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Sunday, April 29, 2007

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Causes of Great Depression- October 24, 1929
Though there were a few causes for the Great Depression the main ones were the unequal distribution of money in the 1920s and the stock market crashes in late 1929. The Roaring Twenties brought much prosperity to America but caused a large gap between the rich and the middle-class in the distribution of money. For example, Henry Ford earned an income of about 14 million a year while the average income of the working class would be about $750. The unstable economy finally came crashing down on everyone when on October 24, 1929; huge stock market crashes in the United States led to the Great Depression, which soon spread worldwide.

Huey Long-1930
Senator Huey D (“Kingfish”) Long of Louisiana organized his “share the wealth” plan. This program promised to make “Every man a King” by giving every family $5,000 at the expense of the rich. He was described by former clergyman Gerald L.K Smith as “the gutsiest, loudest, and lustiest…” He governed the state of Louisiana with dictorial hand and in 1930, he became a U.S Senator. Although he backed FDR, Long split with Roosevelt in June 1933 and planned to create his presidential campaign. He was then assassinated in the state capitol of Louisiana in 1935.

President Hoover-1932
During the depression, Herbert Hoover (1874-1964) was the thirty-first president of the United States. During his term he tried to combat the depression through government involvement and volunteer movements. Some of his greatest blunders were the raising of tariffs in 1930(Smoot-Hawley Tariff Act) and taxes (1932 Revenue Act) which caused frightened depositors to withdraw their funds and caused the failure of about 5,100 banks. Hoover failed to get the nation out of its economic downfall which is why he lost the election of 1932 to FDRs inspiring promises, optimism, and his New Deal.

President Franklin D. Roosevelt-1932
Franklin D. Roosevelt (1882-1945) was the thirty-second president of the United States. He was elected for four terms and won his first election in 1932. His New Deal, which would help the nation get out of its economic depression, and his optomistic go-getter attitude appealed to the panicked people at the time. Roosevelts liberalism helped pull forward the New Deal, and though it did not cure the nation of its depression, Roosevelt left behind programs like the TVA and the Social Security System.

Mary McLeod Bethune-1930s
Mary Bethune was the most important African American in the Roosevelt cabinet. She became the director of the Office of Minority Affairs an the National Youth Administration. From there, she crated the “Black Cabinet”, where she made sure that black people benefited from the New Deals.

Civilian Conservation Corps-March 31, 1933
Roosevelts New Deal, while trying to accomplish relief, recovery, and reform-the Hundred Days Congress created the Civilian Conservation Corps. Unemployment was high in the U.S during the Great Depression and the CCC provided recovery and relief for about three million men. The men delt with jobs such as reforestation, firefighting, flood control and swamp drainage. This helped conserve human and natural resources.

Agricultural Adjustment Act (May 12,1933) and Home Owners Loan Corporation (June 13, 1933)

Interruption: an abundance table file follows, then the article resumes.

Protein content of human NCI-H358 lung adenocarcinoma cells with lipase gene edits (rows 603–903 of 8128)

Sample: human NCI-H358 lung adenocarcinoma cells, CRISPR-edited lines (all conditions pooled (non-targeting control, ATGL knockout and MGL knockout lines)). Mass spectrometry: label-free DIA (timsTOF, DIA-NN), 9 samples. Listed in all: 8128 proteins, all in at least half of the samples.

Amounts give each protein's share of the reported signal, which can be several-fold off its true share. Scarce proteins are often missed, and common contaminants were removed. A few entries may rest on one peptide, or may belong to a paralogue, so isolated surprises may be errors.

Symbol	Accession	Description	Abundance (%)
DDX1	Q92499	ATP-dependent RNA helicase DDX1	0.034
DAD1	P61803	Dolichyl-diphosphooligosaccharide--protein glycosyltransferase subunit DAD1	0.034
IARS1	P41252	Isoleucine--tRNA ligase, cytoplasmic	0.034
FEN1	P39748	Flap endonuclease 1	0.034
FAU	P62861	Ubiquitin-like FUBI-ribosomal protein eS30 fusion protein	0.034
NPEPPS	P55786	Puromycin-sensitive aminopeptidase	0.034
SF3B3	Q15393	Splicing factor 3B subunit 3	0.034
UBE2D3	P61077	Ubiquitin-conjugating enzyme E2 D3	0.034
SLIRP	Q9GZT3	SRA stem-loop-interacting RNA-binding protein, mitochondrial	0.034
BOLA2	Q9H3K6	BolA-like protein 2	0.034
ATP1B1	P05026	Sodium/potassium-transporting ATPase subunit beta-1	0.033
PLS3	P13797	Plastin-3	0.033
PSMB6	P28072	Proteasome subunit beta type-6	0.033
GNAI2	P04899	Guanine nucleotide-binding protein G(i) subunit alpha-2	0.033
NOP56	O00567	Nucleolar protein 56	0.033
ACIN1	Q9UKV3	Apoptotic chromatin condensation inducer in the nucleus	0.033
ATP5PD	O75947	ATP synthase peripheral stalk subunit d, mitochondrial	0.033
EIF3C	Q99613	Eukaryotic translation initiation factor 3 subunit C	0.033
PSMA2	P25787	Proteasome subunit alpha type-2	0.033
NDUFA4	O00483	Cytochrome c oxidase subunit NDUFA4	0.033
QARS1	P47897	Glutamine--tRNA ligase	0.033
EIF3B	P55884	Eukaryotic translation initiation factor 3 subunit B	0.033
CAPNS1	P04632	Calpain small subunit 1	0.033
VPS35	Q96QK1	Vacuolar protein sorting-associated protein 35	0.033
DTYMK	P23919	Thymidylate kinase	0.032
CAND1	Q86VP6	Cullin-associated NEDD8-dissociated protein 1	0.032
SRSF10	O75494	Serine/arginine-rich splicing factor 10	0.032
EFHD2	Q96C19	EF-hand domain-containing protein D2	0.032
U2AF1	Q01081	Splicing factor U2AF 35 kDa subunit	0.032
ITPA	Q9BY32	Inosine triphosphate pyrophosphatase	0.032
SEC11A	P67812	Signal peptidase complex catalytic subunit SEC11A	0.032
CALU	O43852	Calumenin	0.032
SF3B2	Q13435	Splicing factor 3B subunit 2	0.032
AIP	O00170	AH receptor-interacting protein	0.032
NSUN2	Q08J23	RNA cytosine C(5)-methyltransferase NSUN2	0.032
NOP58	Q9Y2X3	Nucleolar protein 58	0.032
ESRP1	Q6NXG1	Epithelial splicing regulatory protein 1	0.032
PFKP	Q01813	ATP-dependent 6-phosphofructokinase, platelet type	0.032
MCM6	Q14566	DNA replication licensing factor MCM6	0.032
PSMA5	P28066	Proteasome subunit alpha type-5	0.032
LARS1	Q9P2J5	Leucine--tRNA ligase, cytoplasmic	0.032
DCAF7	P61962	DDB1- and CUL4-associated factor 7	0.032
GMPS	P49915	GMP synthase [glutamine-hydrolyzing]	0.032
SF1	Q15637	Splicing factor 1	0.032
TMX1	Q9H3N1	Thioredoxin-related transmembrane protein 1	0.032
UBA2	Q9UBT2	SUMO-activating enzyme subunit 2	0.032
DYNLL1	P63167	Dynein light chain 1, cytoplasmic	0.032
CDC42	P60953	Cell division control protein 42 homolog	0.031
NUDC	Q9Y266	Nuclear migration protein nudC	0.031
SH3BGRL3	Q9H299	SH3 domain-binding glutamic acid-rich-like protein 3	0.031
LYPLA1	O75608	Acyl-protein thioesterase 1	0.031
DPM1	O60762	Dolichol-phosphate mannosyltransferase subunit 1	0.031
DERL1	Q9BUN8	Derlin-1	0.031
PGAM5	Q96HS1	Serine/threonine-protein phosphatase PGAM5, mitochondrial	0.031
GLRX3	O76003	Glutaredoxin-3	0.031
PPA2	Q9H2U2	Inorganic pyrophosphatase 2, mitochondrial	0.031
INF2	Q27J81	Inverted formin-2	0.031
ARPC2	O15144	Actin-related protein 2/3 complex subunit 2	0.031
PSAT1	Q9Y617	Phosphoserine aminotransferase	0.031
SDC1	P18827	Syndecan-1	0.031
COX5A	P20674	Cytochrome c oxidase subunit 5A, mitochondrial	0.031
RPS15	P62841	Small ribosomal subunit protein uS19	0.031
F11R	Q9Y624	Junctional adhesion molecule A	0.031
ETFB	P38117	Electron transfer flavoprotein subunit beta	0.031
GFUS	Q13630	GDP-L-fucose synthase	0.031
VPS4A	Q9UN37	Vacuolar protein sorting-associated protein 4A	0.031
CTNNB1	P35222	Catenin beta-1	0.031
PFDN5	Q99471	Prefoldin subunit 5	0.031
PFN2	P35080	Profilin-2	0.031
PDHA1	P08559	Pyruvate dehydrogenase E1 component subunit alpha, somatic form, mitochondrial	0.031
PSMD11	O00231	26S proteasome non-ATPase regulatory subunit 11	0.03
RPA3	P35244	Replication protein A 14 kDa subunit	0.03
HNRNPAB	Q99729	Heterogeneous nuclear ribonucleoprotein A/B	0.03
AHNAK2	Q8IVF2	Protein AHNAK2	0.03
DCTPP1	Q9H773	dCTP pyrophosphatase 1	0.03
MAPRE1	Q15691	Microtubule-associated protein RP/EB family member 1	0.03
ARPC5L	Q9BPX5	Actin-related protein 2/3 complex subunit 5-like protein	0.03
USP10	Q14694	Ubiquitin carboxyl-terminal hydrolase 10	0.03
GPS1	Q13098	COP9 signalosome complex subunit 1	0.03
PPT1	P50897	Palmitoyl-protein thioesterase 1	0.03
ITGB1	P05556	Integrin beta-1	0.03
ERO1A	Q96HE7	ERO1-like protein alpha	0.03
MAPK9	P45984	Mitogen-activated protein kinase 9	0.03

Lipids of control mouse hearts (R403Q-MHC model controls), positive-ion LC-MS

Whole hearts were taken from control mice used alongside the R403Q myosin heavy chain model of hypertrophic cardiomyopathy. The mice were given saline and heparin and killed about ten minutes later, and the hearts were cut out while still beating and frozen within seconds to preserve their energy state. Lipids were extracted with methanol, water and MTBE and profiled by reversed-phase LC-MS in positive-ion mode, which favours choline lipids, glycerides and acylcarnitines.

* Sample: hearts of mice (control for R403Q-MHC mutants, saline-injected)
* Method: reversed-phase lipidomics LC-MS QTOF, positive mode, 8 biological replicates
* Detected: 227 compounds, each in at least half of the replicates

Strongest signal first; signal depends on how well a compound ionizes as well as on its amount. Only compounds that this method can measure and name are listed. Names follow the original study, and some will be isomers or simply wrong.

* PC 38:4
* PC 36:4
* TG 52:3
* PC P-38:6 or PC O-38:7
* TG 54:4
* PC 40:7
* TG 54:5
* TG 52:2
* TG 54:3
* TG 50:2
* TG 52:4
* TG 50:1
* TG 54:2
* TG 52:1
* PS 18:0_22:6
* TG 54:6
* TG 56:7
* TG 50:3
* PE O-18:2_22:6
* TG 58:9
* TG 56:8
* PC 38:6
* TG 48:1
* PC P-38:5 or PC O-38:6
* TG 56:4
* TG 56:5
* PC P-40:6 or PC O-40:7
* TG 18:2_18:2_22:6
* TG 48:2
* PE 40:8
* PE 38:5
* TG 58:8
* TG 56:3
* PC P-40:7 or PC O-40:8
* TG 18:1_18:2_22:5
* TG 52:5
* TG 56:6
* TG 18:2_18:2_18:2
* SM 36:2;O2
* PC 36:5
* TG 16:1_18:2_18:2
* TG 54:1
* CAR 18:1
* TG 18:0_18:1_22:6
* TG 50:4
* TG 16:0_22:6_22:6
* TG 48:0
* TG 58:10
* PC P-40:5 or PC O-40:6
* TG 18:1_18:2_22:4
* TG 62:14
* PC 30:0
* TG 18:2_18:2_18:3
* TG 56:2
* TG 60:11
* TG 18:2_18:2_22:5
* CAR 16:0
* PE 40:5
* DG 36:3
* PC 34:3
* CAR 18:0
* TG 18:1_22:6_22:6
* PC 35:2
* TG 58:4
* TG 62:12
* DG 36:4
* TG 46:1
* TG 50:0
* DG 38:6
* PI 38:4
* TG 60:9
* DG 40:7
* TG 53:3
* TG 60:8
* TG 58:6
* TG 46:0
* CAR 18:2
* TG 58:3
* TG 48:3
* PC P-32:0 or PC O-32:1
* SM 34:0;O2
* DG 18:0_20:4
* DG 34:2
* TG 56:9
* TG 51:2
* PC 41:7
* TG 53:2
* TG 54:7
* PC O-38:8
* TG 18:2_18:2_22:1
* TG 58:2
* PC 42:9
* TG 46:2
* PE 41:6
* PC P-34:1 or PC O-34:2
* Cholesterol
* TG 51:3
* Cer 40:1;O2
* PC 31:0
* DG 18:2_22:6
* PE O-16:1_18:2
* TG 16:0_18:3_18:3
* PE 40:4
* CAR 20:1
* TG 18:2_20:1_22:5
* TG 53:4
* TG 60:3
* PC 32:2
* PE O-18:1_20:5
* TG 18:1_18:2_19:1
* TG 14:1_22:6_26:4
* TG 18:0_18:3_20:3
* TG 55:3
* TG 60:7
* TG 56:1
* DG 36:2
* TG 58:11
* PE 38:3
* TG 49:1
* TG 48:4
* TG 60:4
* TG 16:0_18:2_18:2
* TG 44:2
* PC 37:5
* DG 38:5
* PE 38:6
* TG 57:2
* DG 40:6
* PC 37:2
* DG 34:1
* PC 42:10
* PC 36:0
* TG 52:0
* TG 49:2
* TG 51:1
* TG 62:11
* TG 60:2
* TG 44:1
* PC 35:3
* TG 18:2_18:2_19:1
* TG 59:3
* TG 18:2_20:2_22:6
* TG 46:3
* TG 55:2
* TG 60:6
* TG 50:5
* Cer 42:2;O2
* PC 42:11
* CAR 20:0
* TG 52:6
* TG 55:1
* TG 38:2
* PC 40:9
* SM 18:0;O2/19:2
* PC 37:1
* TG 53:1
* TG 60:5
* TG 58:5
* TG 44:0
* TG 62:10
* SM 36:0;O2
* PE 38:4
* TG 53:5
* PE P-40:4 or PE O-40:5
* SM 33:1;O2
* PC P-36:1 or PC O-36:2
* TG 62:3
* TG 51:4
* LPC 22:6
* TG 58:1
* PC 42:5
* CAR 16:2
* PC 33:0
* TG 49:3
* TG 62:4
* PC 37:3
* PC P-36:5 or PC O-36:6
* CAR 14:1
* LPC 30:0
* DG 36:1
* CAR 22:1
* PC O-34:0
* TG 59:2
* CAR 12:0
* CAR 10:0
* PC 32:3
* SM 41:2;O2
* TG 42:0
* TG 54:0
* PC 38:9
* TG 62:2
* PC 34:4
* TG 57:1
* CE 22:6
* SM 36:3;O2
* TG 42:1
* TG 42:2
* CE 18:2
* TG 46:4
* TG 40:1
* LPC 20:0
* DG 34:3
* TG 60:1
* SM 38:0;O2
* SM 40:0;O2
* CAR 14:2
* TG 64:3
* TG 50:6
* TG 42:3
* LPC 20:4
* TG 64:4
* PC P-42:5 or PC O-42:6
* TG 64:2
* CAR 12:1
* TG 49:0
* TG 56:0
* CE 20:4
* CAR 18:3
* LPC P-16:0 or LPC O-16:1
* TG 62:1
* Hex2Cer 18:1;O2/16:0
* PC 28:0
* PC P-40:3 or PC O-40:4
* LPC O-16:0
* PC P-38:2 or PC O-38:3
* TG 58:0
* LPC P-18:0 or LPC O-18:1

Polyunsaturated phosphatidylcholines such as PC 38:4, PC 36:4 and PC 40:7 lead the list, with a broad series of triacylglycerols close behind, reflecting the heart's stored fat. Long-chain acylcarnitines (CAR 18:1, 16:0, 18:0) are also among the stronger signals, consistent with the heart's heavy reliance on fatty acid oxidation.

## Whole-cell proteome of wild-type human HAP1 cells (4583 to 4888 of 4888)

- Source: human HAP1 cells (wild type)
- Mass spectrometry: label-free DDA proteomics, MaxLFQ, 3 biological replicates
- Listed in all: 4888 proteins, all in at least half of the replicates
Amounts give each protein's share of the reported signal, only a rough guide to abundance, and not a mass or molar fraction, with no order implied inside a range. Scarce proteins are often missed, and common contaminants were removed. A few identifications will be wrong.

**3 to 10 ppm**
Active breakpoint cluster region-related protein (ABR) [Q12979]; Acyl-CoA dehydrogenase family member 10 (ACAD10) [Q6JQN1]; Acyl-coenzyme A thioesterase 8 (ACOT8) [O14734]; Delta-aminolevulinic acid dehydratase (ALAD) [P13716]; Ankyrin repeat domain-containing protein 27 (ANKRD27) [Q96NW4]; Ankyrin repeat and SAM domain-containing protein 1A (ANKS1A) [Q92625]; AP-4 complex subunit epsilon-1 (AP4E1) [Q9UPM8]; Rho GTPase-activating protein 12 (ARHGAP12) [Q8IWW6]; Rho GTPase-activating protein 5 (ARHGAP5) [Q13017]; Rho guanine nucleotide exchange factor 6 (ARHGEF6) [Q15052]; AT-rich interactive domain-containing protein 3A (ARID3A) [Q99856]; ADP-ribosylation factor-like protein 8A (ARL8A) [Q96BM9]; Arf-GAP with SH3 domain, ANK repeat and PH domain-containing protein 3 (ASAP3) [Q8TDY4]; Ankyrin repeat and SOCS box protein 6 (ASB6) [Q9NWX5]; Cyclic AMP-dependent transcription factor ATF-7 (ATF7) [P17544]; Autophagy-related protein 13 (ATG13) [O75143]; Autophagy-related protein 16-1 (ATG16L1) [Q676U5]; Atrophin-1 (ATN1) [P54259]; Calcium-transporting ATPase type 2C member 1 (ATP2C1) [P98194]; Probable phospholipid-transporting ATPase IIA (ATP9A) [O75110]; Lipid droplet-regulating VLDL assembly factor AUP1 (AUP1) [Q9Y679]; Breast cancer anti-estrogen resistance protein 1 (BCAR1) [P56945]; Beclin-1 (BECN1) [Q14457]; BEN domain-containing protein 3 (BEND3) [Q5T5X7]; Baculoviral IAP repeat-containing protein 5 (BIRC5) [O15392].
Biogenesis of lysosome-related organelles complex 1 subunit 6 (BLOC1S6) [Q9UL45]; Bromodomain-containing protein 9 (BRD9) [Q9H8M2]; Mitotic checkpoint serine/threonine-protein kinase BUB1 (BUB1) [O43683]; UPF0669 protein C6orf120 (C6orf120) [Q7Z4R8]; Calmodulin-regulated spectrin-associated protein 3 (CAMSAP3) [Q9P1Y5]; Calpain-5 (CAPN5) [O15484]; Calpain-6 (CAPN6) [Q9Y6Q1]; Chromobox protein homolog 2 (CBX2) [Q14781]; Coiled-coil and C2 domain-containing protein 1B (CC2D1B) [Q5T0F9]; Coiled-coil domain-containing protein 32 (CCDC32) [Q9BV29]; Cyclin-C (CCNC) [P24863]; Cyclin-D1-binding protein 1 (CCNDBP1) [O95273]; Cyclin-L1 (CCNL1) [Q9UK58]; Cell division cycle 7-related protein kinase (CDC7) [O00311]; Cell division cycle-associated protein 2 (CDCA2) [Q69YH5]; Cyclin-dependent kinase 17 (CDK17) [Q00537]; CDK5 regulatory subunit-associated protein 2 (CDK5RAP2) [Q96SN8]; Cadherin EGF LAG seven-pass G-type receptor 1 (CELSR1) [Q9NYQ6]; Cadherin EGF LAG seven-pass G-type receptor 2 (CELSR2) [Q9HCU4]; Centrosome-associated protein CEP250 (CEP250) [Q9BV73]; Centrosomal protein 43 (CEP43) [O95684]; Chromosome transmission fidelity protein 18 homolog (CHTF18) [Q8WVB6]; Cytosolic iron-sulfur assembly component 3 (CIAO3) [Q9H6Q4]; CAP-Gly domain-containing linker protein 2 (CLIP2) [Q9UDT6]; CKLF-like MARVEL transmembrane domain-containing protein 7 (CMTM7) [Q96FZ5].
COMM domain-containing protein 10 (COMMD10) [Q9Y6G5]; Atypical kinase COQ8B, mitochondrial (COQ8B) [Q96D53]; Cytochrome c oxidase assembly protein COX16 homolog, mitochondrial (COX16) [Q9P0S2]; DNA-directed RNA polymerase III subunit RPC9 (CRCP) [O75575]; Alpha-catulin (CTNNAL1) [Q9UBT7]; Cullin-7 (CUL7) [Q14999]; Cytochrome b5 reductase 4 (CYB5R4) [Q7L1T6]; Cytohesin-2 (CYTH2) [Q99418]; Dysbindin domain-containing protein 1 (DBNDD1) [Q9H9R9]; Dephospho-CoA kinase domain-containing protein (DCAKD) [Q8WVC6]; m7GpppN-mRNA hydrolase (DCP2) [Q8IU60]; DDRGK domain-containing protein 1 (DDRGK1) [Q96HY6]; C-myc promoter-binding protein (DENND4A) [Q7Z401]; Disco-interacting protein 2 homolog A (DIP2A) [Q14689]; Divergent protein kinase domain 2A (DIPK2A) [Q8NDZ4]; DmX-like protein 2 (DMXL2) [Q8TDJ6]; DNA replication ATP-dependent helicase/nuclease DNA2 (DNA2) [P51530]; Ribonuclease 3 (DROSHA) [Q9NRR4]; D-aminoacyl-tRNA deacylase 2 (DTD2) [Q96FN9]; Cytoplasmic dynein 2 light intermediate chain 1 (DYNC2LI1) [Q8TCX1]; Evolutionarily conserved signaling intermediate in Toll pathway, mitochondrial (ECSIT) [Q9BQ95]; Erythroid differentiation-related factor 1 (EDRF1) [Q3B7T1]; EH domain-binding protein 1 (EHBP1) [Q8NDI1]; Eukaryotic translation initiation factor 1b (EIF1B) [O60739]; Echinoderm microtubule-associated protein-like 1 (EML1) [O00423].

For immidiate relief the Africultural Adjustment Act and Home Owners Loan Corporation were created by the Hundred Days Congress. The AAA was created in May 12,1933 and was designed to help out farmers with their mortgages. To help refinance the homes of nonfarmers the HOLC was created about amonth after the AAA.

Frances Perkins-1934
Frances Perkins(1880-1965) was the first woman cabinet member. She was the Secretary of Labor and worked under Roosevelt. Unfortunately, she received much undeserved critism from male businessmen, laborites and politicians. Perkins also oversaw the construction of the Golden Gate Bridge in 1935. She also campaigned for minimum wage and unemployment insurance laws. In 1934, she served as chairman of the pesidents committee on economic security. With this job, she helped bring about the Social Security Act of 1935.

Wagner Act of 1935
The Congress during FDRs first term, passed the Wagner Act of 1935. This law created a National Labor Relations Boeard, of which asserted the right of labor and self organization.

Social Security Act of 1935
This provided insurance for the people who were unable to work. They received checks every month, which ranged from ten dollars to eighty-five. People with handicaps, such as the elderly and delinquint children were eligible for these payments. The Social Security Act was one of the legacies that Roosevelt left behind during the Great Depression and of which still exists today.

Hatch Act of 1939
This law did not allow federal officials, except for the highest policy makers, to campaign. It also did not allow government funds for political purposes, and the collection of campaign contributions from people receiving relief payments.

Ending the Depression-1937-1945
The Great Depression finally came to an end in 1937 as the ecomomy began to reach a normal state, though unemployment remained high. As World War II progressed(1939-1945) the government spent more on the military and started drafting men in 1940. Sixteen million men were drafted by 1945 but there were still many without jobs. Unemployment went down below 2% by 1943 as factories employed unskilled workers(1941-43) while the government payed for the training. Policies were made easier for women to get work,thousands of factories were built and wages were raised for workers.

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